2009 BES Annual Meeting Presentation and Poster Abstracts
Simulating the effects of green infrastructure investment in Watershed 263
Co-Authors: Brian Voigt and Morgan Grove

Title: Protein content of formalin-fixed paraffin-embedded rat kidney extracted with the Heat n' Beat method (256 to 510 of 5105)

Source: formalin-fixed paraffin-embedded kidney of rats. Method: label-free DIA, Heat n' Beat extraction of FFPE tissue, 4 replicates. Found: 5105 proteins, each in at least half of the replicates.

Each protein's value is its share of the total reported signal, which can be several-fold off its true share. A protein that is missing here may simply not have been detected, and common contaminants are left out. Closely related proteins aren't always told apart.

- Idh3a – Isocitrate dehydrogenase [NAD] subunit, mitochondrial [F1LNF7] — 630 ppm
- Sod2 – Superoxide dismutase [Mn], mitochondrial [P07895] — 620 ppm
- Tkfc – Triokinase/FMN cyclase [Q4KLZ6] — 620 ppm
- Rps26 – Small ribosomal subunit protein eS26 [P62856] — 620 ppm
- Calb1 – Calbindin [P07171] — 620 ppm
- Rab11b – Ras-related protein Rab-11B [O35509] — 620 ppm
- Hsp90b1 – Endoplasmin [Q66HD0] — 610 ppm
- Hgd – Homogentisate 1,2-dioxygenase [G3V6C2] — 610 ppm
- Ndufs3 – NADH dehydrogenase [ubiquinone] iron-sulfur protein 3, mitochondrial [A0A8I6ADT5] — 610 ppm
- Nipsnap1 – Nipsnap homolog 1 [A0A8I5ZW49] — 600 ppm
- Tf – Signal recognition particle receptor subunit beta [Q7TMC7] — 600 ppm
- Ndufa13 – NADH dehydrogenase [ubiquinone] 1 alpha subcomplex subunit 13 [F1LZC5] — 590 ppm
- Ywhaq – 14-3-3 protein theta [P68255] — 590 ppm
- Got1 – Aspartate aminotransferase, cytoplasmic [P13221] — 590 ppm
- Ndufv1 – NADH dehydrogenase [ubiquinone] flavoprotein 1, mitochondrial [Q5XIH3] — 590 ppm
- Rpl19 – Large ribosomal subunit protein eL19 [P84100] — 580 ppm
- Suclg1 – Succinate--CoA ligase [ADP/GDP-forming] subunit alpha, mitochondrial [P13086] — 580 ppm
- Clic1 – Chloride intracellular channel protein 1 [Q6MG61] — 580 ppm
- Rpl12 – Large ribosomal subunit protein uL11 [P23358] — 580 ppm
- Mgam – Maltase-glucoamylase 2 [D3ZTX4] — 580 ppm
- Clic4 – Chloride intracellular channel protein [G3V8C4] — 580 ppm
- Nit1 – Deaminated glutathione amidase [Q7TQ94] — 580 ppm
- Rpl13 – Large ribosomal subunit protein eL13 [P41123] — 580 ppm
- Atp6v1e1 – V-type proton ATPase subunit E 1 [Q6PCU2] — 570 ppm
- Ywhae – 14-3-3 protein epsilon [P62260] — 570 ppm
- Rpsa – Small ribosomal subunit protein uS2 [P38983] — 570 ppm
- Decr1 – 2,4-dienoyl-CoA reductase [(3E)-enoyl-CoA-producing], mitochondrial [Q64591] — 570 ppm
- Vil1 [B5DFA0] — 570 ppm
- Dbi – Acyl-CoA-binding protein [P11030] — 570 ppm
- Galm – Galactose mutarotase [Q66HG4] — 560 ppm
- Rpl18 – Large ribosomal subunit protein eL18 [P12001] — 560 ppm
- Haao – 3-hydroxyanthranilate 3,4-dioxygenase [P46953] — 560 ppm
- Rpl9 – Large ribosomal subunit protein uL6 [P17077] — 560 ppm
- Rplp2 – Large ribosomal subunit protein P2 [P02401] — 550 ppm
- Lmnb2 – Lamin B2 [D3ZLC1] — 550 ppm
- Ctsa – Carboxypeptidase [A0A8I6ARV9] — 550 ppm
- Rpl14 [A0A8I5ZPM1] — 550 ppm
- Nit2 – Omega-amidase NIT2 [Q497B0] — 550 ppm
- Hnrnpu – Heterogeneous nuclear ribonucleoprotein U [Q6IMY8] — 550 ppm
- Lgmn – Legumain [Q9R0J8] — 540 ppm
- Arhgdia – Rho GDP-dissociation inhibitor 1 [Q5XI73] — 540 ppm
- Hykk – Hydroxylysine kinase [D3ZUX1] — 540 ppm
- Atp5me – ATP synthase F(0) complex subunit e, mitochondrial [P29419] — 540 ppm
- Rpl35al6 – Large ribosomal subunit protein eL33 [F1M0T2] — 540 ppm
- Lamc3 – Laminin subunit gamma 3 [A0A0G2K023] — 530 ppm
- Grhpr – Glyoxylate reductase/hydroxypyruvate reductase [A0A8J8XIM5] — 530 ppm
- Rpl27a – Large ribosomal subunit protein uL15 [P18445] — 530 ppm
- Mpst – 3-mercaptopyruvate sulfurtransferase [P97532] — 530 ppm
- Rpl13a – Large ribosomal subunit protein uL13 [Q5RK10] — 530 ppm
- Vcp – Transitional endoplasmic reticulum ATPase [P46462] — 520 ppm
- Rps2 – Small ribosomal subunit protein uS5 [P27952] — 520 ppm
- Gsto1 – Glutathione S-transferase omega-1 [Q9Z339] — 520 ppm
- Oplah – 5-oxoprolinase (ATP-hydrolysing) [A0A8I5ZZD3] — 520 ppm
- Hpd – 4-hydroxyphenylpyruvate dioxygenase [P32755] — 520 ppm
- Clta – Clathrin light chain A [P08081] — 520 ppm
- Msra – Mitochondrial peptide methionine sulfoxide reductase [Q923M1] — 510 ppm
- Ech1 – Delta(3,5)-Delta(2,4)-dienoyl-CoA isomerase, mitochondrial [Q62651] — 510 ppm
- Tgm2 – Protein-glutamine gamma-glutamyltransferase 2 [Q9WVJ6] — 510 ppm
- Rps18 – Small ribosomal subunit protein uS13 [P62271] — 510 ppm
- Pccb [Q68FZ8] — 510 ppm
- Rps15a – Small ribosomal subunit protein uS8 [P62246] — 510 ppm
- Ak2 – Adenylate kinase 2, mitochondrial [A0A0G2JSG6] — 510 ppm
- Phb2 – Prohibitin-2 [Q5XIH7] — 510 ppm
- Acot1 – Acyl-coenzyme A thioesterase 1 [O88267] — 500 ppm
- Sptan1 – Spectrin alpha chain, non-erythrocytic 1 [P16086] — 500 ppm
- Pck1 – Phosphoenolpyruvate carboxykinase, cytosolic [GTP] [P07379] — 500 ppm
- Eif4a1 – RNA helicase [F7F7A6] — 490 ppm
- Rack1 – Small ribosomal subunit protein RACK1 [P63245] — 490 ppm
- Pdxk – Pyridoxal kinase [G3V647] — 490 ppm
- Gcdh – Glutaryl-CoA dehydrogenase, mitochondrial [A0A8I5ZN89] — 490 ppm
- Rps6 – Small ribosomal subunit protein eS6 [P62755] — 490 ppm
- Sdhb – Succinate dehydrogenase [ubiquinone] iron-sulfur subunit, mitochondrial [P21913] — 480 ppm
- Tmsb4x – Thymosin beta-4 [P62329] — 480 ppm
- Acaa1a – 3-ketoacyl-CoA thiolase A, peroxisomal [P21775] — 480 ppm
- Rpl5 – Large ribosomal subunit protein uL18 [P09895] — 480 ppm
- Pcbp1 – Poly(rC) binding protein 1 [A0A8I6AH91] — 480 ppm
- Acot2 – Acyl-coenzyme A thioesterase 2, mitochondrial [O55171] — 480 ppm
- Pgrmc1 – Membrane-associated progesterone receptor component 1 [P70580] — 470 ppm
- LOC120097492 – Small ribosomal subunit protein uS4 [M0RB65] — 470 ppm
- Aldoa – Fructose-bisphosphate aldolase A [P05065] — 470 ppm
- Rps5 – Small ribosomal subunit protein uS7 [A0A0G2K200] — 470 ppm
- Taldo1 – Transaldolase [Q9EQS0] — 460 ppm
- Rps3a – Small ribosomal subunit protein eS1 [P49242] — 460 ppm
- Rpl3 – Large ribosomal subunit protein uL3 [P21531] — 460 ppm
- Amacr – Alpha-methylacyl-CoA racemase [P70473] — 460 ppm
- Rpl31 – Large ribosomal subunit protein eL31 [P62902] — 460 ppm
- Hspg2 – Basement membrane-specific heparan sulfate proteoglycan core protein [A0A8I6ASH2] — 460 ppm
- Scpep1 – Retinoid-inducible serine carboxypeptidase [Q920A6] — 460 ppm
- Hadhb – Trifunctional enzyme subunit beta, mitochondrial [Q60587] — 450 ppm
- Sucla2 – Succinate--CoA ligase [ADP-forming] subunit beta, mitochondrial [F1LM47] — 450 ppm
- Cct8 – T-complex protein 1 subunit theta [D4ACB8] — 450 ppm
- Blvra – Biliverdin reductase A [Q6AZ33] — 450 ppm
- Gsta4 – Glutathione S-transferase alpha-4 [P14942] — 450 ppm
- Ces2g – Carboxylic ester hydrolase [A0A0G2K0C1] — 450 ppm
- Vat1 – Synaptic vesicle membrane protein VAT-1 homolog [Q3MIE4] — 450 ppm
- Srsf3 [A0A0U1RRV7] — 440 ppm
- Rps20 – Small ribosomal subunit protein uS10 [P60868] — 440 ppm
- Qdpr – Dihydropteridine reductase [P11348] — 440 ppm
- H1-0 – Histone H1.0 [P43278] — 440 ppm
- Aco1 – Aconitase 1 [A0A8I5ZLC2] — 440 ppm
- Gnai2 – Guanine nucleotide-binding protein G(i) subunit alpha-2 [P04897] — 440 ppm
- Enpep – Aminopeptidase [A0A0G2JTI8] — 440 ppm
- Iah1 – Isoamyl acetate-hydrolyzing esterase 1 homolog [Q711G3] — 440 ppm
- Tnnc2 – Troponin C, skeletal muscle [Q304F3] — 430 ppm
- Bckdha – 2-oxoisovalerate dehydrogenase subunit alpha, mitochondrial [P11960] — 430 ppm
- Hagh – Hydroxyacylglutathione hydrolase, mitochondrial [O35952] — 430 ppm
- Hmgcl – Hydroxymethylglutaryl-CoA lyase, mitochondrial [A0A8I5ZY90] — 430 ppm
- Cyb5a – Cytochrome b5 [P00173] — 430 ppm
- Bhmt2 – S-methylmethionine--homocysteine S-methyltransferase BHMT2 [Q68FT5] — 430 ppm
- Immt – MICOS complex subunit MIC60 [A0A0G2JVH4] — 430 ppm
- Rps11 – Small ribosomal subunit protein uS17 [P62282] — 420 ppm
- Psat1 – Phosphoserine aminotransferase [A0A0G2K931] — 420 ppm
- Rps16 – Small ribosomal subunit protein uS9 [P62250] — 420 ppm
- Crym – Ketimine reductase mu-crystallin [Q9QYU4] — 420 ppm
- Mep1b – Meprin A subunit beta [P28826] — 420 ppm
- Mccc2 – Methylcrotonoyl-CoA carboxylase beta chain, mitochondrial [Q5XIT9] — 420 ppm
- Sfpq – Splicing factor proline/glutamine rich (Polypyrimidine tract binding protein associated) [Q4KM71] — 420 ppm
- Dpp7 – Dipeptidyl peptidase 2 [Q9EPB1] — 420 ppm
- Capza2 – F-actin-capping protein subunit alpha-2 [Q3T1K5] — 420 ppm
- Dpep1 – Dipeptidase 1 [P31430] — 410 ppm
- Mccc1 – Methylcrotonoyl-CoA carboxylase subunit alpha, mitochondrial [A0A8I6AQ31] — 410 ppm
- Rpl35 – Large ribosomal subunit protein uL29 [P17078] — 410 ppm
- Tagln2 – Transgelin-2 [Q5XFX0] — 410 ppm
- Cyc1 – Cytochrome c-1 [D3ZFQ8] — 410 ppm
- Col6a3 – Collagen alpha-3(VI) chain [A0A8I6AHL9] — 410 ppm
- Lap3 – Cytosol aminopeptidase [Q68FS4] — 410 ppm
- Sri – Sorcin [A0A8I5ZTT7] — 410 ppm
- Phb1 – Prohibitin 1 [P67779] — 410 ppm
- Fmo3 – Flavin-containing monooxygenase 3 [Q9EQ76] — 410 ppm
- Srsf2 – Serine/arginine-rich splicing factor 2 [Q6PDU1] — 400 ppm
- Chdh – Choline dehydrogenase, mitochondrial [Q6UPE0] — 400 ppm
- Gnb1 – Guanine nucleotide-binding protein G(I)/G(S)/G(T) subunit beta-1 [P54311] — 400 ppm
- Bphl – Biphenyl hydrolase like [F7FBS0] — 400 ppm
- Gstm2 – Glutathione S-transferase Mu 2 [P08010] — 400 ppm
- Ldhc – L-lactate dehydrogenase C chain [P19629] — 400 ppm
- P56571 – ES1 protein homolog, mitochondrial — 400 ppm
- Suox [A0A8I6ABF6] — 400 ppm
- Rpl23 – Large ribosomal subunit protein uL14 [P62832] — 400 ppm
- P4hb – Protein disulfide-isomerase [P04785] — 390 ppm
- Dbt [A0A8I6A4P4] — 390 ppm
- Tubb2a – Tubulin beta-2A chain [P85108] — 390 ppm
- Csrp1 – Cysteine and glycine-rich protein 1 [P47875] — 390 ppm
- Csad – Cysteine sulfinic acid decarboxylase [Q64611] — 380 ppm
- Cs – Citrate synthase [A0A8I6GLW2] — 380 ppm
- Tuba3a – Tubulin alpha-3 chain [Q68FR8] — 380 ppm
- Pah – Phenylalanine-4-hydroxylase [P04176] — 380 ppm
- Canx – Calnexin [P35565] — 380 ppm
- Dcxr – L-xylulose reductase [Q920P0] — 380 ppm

Abstract: Classified high-resolution imagery (2007) indicates that more than 70% of the total land area of watershed 263 (W263) is impervious surface, while only 13.7% is covered by tree canopy. Recent household-level survey data (2006) has demonstrated that a majority of residents within W263 have a negative perception of their quality of life based in part on neighborhood disamenities such as crime, abandonment and degraded environmental conditions. Investing in green infrastructure, such as tree planting, is one potential means of mitigating such hardships. Further, Mayor Dixon recently announced a goal of establishing a citywide tree canopy cover of 40% over the next 30 years (a 13% increase over the current level). This paper addresses three issues related to the tree canopy goal: 1) Is 40% tree canopy cover realistic for W263 given the amount of private land and land allocated for transportation infrastructure? 2) How many new trees will be required to achieve the stated goal? 3) What types of social response(s) by residents of W263 are likely to manifest themselves in light of the proposed greening interventions? To that end, a dynamic, spatially explicit modeling tool has been designed to simulate interactions between the biophysical and socio-economic sub-systems within the watershed. Based on our understanding of the relationships and feedbacks among system components, modeling "what-if" scenarios that control the frequency, magnitude and locations of specific interventions allows us to test their effects on household-level decision making while defining the range of system response(s) to such interventions.